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Andrew Gregg 9201 University City Blvd Lynch Hall #438 Charlotte, NC 28223 September 11, 2013 To:

The Department of Housing at the University of North Carolina at Charlotte Dear Sirs or Madams: I would like to start off this letter by saying how pleased I am with the remarkable campus of the University of North Carolina at Charlotte. It is fairly newer than some of the other campuses in North Carolina, which is why I chose this school over the other universities this state has to offer. However, there has been a problem in Lynch Hall that I think should not be taken lightly. One of the elevators has not been working properly, and I think it should be fixed immediately. It is unsafe to ride, since every time I have ridden on the elevator it shakes as it makes its way up to the fourth floor. I also noticed that there is not a certificate in this particular elevator to show that it has been inspected. This needs to be taken care of before someone gets hurt. I have heard plenty of stories where people get stuck on elevators for days because of malfunctions. I have also heard of people riding the elevator to the top floor and then the cables give out and the elevator plummets down to the bottom, seriously injuring the people inside. I do not want to be in fear of my life every time I ride the elevator. I have also noticed there was a panel that fell from the ceiling of the elevator and it is propped up inside the elevator. It seems like there is not a person always looking out for things like this. I pay too much money to come to this school to have to deal with these problems that are unrelated to the reasons why I am coming to this school, to get good grades and a valuable education. I think the amount of money the 500 students in Lynch Hall pay per semester should cover the expense of an elevator inspection. I understand that this is a big school and there are a lot of problems that are needed to be taken care of, but this should be on the top of UNC Charlottes list of priorities. I would like to hope this issue gets resolved immediately. Sincerely, Andrew Gregg

Andrew Gregg Mr. Padgett English 1101 September 11, 2013 Rhetorical Analysis I wrote my complaint letter to the Department of Housing at the University of North Carolina at Charlotte regarding the problems I have with the elevator not working properly in Lynch Hall, the residence hall I live in. The letter encompasses the three main aspects of rhetoric: ethos, pathos, and logos, which are used to help draw the reader in. The Ethos aspect of rhetoric is used when I ask the reader if they think it would be okay if someone is seriously injured riding the elevator. Pathos is also used in my letter because I tell the reader that I do not want to be afraid for my life every time I ride the elevator. Lastly, I explain the rhetorical aspect of Logos by explaining to the reader that I pay too much money to have to deal with problems like the elevator. I think all of the aspects of rhetoric used in my letter were used effectively in order to get my point across. The Ethos aspect of rhetoric appeals to one persons ethics and morals, in which I used to help draw the reader in. Why is it so hard to have a properly working elevator in a building that I pay enough money for every semester? Im sure the money me and the other 500 students in the building pay can be used to get an elevator inspector out to the building. These are some of the rhetorical questions and statements that I used in my letter because I demand to live in a safe environment that I pay money for. Appealing to a persons ethics and morals allows the writer to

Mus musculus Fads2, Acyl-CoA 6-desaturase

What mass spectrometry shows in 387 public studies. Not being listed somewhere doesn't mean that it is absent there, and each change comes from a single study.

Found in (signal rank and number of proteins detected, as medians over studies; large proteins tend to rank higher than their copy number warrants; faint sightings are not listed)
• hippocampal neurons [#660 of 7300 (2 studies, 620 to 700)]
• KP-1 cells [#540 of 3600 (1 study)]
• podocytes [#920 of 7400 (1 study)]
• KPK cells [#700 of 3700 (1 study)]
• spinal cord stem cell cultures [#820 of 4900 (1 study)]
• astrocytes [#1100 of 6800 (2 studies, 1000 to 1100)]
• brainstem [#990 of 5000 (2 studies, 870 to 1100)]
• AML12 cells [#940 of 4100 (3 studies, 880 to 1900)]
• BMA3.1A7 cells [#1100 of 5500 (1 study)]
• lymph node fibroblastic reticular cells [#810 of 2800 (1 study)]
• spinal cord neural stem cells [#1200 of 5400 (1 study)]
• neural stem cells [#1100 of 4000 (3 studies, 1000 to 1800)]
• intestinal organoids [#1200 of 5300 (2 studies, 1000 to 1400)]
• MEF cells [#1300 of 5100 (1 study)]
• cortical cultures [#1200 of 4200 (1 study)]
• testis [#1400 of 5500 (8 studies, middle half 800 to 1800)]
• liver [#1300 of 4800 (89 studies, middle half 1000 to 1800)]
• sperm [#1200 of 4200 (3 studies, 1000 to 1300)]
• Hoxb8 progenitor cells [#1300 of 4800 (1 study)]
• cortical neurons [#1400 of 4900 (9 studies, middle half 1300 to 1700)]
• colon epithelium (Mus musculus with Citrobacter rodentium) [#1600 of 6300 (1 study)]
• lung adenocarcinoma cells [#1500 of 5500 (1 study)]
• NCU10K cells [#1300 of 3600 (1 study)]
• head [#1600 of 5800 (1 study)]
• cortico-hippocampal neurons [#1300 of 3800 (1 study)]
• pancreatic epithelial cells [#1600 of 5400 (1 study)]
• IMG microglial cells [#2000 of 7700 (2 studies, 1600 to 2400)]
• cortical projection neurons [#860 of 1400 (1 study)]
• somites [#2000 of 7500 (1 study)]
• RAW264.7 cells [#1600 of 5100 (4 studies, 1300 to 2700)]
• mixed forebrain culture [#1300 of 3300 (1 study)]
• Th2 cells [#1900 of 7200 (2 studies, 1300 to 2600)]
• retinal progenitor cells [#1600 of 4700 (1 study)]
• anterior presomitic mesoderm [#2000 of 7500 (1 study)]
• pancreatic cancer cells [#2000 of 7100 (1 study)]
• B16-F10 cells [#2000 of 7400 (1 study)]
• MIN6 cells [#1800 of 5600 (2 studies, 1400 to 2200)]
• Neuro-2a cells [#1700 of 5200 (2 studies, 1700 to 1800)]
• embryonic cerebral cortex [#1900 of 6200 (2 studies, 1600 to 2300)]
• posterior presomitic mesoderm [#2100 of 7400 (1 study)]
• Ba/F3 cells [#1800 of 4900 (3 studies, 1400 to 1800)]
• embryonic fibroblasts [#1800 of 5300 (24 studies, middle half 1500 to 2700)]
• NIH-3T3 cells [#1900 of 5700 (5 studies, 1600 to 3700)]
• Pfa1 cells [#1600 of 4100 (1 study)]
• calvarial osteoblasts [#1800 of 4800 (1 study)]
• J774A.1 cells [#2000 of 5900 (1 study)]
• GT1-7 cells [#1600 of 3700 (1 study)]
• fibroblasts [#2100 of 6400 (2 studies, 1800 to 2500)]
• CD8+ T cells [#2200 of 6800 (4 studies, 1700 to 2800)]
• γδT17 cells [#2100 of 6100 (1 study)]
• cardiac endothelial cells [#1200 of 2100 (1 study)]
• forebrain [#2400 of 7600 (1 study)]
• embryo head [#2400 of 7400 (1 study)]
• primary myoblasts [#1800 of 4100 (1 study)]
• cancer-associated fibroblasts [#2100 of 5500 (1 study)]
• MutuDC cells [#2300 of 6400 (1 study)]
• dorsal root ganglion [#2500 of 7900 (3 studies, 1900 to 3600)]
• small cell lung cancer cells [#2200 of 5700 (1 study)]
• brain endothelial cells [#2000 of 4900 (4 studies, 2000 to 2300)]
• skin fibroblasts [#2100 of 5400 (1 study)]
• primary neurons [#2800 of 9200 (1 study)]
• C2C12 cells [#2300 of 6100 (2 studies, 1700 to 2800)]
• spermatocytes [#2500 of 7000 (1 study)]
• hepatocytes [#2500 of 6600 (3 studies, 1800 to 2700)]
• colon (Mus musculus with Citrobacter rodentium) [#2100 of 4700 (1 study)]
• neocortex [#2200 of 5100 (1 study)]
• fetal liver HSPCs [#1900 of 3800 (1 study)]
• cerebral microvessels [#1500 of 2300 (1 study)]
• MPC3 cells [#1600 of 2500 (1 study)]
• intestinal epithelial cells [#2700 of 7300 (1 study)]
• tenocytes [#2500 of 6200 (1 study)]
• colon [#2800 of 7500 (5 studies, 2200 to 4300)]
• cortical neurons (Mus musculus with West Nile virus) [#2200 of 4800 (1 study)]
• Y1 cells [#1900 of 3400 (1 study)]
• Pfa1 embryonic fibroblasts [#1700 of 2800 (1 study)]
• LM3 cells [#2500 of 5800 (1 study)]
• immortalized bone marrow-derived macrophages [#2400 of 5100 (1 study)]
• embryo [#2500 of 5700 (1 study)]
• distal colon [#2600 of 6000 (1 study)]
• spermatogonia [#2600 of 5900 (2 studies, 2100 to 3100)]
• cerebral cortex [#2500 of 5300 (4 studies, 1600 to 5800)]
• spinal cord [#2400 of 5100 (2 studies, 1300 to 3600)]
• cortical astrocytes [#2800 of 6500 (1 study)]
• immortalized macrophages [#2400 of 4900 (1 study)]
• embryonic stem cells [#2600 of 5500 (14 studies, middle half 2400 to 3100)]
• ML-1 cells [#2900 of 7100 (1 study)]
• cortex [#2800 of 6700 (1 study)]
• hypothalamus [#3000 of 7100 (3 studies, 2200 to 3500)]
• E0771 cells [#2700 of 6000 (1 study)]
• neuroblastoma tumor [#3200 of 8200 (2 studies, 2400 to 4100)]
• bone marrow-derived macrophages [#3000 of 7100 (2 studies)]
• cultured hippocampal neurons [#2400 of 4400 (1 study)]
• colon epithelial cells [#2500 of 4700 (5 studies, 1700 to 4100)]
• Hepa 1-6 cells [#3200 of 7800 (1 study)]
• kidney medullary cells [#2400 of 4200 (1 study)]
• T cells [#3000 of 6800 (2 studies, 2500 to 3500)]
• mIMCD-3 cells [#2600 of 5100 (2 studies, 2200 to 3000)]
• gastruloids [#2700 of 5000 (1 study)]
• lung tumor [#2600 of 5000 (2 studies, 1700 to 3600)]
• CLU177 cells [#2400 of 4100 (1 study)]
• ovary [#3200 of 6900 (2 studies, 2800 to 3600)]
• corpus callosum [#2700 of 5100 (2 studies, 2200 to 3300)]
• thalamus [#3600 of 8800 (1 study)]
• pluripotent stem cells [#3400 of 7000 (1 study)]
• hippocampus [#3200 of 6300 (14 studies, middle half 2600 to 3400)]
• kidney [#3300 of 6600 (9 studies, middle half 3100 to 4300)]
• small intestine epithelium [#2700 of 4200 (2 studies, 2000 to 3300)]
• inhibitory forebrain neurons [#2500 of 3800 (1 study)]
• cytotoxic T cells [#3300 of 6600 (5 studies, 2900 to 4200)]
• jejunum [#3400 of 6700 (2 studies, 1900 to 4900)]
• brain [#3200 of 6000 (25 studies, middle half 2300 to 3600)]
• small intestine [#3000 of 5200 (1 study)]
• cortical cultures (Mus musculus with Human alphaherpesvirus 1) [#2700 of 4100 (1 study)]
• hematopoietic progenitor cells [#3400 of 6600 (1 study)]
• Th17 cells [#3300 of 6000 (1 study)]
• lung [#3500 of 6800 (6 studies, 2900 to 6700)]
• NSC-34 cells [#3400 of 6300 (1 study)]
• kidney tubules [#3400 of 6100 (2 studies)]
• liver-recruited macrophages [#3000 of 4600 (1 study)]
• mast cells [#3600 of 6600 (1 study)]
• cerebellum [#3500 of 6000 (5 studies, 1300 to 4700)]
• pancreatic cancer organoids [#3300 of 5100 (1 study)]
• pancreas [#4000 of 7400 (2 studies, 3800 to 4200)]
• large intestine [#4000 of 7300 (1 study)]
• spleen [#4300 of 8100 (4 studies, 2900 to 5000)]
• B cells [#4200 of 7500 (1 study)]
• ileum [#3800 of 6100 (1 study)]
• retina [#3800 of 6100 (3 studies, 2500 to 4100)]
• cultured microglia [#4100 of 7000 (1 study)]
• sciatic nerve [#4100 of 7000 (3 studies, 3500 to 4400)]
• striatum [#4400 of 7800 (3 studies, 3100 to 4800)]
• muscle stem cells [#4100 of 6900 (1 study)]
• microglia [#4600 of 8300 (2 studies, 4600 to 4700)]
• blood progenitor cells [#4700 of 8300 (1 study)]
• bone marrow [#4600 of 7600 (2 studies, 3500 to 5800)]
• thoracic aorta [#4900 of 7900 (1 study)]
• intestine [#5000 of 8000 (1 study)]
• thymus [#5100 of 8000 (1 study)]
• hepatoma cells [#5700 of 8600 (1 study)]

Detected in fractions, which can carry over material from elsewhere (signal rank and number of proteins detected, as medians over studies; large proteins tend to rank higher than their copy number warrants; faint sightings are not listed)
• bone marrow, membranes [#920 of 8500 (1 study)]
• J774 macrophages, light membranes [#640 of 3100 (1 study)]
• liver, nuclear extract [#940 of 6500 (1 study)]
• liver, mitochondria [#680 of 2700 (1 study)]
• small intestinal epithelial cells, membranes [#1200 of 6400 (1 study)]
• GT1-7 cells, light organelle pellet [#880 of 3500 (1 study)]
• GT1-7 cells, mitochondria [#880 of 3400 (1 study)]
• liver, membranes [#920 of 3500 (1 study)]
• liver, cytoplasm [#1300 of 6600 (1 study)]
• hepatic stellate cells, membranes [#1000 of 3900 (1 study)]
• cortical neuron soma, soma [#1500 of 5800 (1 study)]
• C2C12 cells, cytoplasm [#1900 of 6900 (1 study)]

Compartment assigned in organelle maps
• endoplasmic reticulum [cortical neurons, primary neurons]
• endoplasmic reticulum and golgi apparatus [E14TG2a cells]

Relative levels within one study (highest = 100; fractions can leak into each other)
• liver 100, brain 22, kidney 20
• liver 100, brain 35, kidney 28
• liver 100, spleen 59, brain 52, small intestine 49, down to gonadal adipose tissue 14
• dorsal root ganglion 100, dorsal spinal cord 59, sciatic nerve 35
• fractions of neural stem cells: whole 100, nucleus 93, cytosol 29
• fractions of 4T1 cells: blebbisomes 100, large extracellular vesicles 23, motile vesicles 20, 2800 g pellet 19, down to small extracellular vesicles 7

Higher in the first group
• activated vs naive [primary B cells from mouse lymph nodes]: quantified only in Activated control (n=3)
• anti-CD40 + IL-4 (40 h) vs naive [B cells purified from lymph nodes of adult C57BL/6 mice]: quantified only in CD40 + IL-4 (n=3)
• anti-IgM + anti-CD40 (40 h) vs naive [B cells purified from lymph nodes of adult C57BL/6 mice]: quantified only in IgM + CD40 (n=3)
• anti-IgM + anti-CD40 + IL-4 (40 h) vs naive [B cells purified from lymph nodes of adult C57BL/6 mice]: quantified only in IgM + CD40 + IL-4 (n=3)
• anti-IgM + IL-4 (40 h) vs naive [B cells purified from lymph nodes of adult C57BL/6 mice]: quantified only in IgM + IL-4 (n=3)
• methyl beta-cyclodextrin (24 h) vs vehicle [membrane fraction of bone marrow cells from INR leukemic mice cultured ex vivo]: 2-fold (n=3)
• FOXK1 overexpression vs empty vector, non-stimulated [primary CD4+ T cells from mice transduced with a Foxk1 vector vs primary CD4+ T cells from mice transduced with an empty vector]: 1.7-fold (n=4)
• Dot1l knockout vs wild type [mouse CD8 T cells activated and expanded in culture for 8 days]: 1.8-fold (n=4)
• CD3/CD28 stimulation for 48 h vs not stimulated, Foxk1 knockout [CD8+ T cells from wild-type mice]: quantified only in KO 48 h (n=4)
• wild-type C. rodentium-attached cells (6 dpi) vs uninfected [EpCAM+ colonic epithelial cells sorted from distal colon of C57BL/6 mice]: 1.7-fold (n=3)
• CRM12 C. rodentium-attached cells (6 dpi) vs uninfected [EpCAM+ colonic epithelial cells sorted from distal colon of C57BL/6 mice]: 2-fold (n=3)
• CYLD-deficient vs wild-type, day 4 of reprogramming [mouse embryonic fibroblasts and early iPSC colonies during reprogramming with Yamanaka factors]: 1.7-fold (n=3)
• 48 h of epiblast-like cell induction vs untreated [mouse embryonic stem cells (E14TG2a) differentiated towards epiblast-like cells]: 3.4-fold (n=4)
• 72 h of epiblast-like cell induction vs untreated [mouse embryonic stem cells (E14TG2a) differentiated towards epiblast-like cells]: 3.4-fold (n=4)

get the reader to put themselves in the situation of the writer and see if they would accept the issue of the subject matter. The Pathos aspect of rhetoric is used to appeal to a persons emotions. In the letter I use Pathos to get the reader to feel bad about my anxiety about riding an elevator that, at any moment, can suddenly stop working and/or collapse without warning. I am not really deathly afraid of the elevator, obviously, since I still ride the broken elevator, but the reader doesnt know that and they might feel bad and be more inclined to get the issue taken care of. I also use the fact that I am not the only one who pays money to stay in the building, as well as the fact that there are multiple amounts of people who are also dissatisfied with the uninspected elevator. Sometimes, writers who are demanding something to be changed or fixed need to exaggerate a little bit about the situation, no matter how big or small the issue is, to appeal to the readers emotions. The Logos aspect of rhetoric is used to appeal to a persons logic, the way things are just supposed to happen. Its a pretty simple explanation, the elevator is supposed to take passengers up and down the different floors of a building. There are stairs on the side of the building, but we have to carry 15-20lbs of materials in our book bag everywhere. After walking almost a mile to get to one class and walking up and down the stairs that are around the entire campus, all of us students would like to have a break by using the elevator. I also think that it is very logical for someone to want a properly working elevator because that is how they are meant to work. The three main aspects of rhetoric and some of my own statements of rhetoric were meant to blend well together in order to get my point across. The best way for a reader to want to be interested in what you, as the writer, are speaking about is to appeal to their Ethos, Pathos,

and Logos. I hope the issue regarding the elevator I addressed in my letter will soon come to a resolution so me and the other 500 students in Lynch Hall will not have to worry about it anymore.